Against a blue and yellow background, a dove of peace approaches a young woman with her nose ring covered with some kind of slate in front of her head, doodles hovering around her. Posters adorning flyers and posters for the Literature Festival 2022 at a glance show what was needed for a number of words at this week’s press conference: The 13th Festival’s program is extensive and at the same time small in size, War and Peace plays a central role, and it will be across the media and fairly young What, in the end hopefully a lot of bump has given way to a sudden realization.
In other words, it’s expected to be really tense and exciting between November 16 and December 4. The program “looks in terms of scope and content like a festival in pre-pandemic times,” says Tanya Graf, Director of the Literature Festival, at Literaturhaus, “yet we had less time to plan for five months.” It wasn’t until the end of March that a festival including a focal forum could actually be implemented; Soon the Ukrainian writer Tanya Malgarchuk was appointed as curator, the Munich book fair was relocated and the “Munich Track” was launched for the first time.
The program is now set, and presales are in progress – whatever happens. Because whatever happens in the third pandemic fall, says Graf, the program must be carried out without restrictions. Thanks to streaming technology, one is prepared for all scenarios, at least at Literaturhaus. And even if cultural consultant Anton Bebel complains about a “certain reluctance” of spectators that can be observed at many cultural events, he is sure: “If the program is correct, the houses will be full.” In the Literature Festival there was no “doubt” in his mind, which is why the city’s festival – supported by a number of other collaboration partners – continues to receive previous years’ budget “without strings” despite the need to cut costs. There was also a ‘greater than five digit’ increase for the new focus in Munich.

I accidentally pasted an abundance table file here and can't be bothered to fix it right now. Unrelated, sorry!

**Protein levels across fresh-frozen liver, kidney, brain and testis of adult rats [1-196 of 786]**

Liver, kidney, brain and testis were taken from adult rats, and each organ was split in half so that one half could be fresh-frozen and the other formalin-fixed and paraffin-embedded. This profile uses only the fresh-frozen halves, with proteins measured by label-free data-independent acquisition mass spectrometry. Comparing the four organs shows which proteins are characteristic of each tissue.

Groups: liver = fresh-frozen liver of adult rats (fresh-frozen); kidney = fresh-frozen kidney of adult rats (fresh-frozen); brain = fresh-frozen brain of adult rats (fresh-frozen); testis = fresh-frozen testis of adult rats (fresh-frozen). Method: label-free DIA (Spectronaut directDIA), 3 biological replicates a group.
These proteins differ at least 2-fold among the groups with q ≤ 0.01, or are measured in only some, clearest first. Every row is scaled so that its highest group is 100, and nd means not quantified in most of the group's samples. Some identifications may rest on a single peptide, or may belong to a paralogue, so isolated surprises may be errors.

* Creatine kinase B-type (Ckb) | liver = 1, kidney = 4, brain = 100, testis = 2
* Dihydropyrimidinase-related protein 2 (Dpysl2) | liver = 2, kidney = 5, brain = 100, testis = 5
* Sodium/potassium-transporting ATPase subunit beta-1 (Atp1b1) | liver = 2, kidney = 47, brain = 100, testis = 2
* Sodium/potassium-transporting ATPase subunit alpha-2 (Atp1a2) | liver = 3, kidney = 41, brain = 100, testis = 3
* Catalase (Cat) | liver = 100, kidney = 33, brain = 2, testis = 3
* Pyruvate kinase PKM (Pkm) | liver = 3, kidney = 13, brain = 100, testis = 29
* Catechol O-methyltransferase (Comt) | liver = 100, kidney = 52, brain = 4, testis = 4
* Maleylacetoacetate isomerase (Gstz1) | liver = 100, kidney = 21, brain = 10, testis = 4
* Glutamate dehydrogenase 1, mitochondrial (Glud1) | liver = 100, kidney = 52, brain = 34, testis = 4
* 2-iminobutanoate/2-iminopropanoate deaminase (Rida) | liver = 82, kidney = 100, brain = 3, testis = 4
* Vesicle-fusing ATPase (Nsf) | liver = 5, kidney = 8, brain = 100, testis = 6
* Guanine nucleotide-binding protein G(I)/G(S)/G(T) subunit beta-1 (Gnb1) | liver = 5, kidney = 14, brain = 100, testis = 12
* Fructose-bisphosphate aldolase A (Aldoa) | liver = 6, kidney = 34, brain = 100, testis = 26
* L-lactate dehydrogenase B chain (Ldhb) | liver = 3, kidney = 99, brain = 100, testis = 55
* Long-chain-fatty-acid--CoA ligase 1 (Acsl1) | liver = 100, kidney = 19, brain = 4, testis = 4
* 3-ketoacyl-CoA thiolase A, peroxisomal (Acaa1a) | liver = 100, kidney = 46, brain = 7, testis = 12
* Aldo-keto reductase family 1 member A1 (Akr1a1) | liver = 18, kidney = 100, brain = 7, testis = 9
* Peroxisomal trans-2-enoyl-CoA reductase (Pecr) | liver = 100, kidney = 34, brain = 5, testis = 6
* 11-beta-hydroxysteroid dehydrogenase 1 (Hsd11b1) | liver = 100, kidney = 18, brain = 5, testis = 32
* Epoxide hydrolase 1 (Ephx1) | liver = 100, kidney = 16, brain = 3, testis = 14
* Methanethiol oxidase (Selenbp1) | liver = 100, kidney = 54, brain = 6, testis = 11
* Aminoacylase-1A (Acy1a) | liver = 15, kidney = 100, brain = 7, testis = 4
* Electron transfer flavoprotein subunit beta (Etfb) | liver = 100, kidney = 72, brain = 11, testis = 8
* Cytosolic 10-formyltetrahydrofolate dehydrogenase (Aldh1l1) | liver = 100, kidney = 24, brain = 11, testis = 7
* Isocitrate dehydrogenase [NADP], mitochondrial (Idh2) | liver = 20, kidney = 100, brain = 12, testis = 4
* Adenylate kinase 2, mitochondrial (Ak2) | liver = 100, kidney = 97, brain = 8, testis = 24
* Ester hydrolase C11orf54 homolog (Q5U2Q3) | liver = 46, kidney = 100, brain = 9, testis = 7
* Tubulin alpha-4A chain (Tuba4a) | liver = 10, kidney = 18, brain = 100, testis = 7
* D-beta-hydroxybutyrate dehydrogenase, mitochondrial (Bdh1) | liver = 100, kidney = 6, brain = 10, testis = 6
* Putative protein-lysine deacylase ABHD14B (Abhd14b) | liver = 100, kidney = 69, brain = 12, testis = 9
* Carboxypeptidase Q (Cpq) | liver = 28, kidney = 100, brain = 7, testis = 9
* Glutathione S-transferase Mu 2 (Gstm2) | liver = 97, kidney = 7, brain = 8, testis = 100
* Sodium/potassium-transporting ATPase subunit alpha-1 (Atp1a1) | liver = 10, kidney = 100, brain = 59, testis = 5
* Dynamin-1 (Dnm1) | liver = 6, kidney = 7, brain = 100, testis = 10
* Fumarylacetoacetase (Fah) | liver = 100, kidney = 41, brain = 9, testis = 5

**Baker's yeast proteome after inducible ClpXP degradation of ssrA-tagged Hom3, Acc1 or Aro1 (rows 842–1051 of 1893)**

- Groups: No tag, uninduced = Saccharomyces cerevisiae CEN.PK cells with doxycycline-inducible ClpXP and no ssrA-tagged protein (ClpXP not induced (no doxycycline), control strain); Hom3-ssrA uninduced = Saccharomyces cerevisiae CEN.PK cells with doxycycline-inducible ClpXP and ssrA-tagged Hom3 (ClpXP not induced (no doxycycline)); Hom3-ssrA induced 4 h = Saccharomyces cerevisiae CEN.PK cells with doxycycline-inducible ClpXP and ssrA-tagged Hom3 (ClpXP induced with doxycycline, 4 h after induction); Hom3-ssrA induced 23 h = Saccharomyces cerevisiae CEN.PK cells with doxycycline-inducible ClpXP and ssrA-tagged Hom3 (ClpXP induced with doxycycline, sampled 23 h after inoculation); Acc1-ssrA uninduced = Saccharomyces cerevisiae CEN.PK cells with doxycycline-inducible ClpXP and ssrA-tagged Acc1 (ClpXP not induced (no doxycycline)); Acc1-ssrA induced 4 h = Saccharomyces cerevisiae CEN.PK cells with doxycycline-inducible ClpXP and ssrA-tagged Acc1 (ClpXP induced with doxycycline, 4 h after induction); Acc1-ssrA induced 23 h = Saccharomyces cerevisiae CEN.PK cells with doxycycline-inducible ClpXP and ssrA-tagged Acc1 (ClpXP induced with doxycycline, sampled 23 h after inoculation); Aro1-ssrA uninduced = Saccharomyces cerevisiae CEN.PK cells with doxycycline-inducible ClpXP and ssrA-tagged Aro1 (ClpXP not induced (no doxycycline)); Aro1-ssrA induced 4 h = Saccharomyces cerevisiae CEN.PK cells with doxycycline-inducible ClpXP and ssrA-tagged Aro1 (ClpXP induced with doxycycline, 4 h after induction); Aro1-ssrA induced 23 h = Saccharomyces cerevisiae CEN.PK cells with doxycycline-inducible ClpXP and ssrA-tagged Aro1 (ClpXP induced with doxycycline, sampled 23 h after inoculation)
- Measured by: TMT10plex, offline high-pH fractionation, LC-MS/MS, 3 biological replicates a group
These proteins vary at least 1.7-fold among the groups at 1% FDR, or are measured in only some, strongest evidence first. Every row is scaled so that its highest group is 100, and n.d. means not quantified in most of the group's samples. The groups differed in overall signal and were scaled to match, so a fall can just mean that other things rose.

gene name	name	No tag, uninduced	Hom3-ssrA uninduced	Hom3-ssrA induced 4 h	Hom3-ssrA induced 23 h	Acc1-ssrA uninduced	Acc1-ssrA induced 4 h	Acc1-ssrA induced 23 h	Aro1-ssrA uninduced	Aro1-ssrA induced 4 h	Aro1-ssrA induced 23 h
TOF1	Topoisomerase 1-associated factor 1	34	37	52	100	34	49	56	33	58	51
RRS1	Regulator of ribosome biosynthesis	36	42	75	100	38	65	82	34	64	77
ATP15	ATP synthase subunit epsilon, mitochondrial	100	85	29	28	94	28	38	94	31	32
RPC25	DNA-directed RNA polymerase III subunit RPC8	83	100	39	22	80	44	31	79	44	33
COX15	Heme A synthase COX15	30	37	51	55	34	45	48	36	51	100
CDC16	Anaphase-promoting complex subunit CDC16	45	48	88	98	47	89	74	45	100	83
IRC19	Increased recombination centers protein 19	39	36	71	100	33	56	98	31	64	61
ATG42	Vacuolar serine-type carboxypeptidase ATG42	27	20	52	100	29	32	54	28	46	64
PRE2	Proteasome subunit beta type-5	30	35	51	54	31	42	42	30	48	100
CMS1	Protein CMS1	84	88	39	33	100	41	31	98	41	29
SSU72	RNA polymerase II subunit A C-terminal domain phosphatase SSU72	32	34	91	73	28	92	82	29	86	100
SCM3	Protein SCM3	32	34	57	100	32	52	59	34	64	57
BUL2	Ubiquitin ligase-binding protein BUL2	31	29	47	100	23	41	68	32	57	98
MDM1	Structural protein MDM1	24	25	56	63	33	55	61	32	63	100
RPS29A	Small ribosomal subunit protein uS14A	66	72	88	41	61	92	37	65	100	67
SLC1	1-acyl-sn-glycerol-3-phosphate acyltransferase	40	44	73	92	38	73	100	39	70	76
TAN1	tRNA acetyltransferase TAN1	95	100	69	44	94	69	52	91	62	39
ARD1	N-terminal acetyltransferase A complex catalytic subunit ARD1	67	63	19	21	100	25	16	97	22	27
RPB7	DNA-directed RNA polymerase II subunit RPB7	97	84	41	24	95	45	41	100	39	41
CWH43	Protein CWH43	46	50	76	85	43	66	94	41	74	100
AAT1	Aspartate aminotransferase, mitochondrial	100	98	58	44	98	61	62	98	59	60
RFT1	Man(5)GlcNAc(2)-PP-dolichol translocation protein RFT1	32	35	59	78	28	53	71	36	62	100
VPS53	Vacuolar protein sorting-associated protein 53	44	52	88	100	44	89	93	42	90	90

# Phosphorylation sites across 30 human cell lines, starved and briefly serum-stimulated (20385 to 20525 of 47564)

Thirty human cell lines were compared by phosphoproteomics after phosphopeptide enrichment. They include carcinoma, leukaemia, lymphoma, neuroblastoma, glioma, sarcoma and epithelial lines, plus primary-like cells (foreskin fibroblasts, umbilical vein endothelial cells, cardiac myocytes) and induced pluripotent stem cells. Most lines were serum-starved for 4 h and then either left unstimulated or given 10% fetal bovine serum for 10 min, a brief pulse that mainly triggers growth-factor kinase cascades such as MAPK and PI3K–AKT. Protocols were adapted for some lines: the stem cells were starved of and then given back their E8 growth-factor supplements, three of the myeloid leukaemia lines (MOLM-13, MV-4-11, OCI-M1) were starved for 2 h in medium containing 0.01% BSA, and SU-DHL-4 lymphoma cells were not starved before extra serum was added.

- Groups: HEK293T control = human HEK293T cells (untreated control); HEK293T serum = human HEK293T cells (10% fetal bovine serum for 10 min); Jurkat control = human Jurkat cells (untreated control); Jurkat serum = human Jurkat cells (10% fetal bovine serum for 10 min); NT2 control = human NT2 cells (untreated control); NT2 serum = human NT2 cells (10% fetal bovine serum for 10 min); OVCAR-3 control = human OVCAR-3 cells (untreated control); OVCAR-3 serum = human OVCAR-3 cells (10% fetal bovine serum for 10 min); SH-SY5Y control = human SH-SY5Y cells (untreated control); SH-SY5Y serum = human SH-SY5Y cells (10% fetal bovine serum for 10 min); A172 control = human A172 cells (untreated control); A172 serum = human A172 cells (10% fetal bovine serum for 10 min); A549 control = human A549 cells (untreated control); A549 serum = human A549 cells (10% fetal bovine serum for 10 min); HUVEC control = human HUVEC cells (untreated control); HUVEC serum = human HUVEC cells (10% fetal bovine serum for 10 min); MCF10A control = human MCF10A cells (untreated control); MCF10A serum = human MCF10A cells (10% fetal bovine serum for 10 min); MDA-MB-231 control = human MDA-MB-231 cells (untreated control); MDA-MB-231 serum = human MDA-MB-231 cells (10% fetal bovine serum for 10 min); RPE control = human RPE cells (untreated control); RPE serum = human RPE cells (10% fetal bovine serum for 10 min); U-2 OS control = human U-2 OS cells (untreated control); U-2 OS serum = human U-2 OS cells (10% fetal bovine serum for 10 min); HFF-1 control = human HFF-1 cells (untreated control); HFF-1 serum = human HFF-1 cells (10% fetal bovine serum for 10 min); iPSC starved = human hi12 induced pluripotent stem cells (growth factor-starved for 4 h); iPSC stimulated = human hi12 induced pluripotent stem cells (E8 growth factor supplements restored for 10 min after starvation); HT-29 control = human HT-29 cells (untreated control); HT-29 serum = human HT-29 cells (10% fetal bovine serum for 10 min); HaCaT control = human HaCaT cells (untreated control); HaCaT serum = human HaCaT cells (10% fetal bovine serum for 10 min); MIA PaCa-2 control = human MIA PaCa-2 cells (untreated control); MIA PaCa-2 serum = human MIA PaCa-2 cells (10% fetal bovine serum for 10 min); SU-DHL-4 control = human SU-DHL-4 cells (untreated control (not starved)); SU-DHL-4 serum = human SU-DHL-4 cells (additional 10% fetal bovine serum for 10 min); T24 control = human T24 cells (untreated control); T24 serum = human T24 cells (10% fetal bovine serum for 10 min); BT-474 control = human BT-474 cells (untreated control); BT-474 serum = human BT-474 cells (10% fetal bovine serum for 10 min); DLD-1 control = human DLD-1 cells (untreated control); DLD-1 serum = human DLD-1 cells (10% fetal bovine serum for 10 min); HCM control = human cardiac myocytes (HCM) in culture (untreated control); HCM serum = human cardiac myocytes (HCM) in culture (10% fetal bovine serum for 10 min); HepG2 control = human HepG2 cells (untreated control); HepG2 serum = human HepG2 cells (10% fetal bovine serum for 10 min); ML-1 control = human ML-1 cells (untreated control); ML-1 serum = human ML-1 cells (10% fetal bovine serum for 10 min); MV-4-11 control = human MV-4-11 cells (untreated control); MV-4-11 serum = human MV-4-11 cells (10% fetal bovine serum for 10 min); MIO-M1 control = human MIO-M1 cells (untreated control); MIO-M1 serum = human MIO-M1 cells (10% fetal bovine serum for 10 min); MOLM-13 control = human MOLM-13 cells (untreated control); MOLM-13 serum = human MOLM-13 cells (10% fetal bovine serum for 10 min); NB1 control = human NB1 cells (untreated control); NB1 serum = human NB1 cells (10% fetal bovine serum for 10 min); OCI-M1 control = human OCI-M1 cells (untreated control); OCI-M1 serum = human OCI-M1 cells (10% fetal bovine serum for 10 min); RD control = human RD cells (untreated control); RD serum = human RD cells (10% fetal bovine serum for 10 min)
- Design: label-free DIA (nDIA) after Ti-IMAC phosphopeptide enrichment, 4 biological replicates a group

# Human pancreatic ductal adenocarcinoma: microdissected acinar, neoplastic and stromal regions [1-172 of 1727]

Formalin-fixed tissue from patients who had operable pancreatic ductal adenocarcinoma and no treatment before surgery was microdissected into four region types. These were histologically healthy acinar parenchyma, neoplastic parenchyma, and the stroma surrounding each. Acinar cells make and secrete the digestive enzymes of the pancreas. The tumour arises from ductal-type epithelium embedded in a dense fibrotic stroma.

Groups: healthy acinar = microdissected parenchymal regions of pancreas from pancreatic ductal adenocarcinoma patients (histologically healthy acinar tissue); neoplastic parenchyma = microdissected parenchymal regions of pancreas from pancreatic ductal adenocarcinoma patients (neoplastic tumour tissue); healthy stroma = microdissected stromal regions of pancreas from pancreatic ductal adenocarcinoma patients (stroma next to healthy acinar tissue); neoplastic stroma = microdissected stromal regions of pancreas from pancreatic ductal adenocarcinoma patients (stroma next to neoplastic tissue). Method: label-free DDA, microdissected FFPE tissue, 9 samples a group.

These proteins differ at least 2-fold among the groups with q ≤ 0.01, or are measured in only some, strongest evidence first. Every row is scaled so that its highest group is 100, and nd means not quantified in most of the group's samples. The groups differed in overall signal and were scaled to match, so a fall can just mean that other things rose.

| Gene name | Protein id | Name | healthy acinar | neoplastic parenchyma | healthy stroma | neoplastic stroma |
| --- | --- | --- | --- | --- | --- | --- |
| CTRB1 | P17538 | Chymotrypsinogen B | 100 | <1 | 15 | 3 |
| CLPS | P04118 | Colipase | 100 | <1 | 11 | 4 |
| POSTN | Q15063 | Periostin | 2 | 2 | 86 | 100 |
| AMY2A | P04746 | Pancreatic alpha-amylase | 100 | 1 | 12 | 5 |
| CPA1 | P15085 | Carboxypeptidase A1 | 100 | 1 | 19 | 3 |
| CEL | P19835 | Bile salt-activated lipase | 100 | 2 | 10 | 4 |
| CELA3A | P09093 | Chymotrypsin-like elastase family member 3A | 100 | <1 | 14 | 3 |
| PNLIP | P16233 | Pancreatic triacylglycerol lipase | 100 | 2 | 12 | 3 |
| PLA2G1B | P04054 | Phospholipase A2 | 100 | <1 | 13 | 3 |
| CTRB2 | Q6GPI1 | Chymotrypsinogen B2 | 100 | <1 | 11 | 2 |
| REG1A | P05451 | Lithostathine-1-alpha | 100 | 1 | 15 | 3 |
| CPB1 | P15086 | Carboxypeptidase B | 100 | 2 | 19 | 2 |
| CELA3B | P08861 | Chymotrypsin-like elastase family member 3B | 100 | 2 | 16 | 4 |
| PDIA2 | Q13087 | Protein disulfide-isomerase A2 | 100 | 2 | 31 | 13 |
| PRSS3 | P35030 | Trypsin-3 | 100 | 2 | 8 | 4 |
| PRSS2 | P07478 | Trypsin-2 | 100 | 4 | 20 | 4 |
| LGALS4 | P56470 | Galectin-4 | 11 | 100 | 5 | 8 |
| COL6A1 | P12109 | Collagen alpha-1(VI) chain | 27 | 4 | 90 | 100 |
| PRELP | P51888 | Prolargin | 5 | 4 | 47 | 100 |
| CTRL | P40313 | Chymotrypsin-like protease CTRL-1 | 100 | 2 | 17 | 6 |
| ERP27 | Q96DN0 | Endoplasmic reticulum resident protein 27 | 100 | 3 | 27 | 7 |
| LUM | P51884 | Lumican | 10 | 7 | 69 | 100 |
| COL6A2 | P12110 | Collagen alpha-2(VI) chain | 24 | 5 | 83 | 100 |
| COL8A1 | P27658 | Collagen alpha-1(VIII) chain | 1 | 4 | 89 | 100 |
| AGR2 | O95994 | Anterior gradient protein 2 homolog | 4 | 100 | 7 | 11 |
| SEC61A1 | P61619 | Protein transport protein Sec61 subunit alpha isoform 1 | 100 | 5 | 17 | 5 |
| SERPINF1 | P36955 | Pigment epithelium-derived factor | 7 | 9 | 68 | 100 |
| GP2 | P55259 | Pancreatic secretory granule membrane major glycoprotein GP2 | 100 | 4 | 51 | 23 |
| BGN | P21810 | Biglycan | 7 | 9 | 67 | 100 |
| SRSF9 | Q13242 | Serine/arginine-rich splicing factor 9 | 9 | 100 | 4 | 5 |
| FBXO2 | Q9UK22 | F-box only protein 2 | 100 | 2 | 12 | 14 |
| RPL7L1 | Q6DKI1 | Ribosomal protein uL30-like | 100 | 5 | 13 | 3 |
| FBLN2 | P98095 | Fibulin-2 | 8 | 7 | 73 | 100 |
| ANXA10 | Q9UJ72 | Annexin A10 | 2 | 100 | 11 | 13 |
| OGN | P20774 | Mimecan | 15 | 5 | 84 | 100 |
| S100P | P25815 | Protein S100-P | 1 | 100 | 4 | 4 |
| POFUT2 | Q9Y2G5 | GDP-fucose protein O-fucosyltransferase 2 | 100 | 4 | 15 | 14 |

But from Munich, it is important to look at the world first. In Tania Malgarczuk, Forum Curator, Tanya Graf finds a writer who is “aware of the deeper structures of the current crisis”. Against the background of the Ukrainian war, your slogan “Be Free” needs no further explanation, but the addition of “Retelling of Central Europe” does not need further explanation. The writer, who has lived in Vienna for more than ten years, has long realized that “Ukraine and its culture, which has been independent for thirty years, has not found an independent place in the imagination of the West.” Ukraine, just a “subordinate to post-Soviet Russia”? For Maliarchuk, the country belongs to Central Europe, in an “undefined region of small states between Germany and Russia, whose right to existence and self-determination are frequently questioned” and for whose inhabitants, unfortunately, the predominant form of travel is aviation.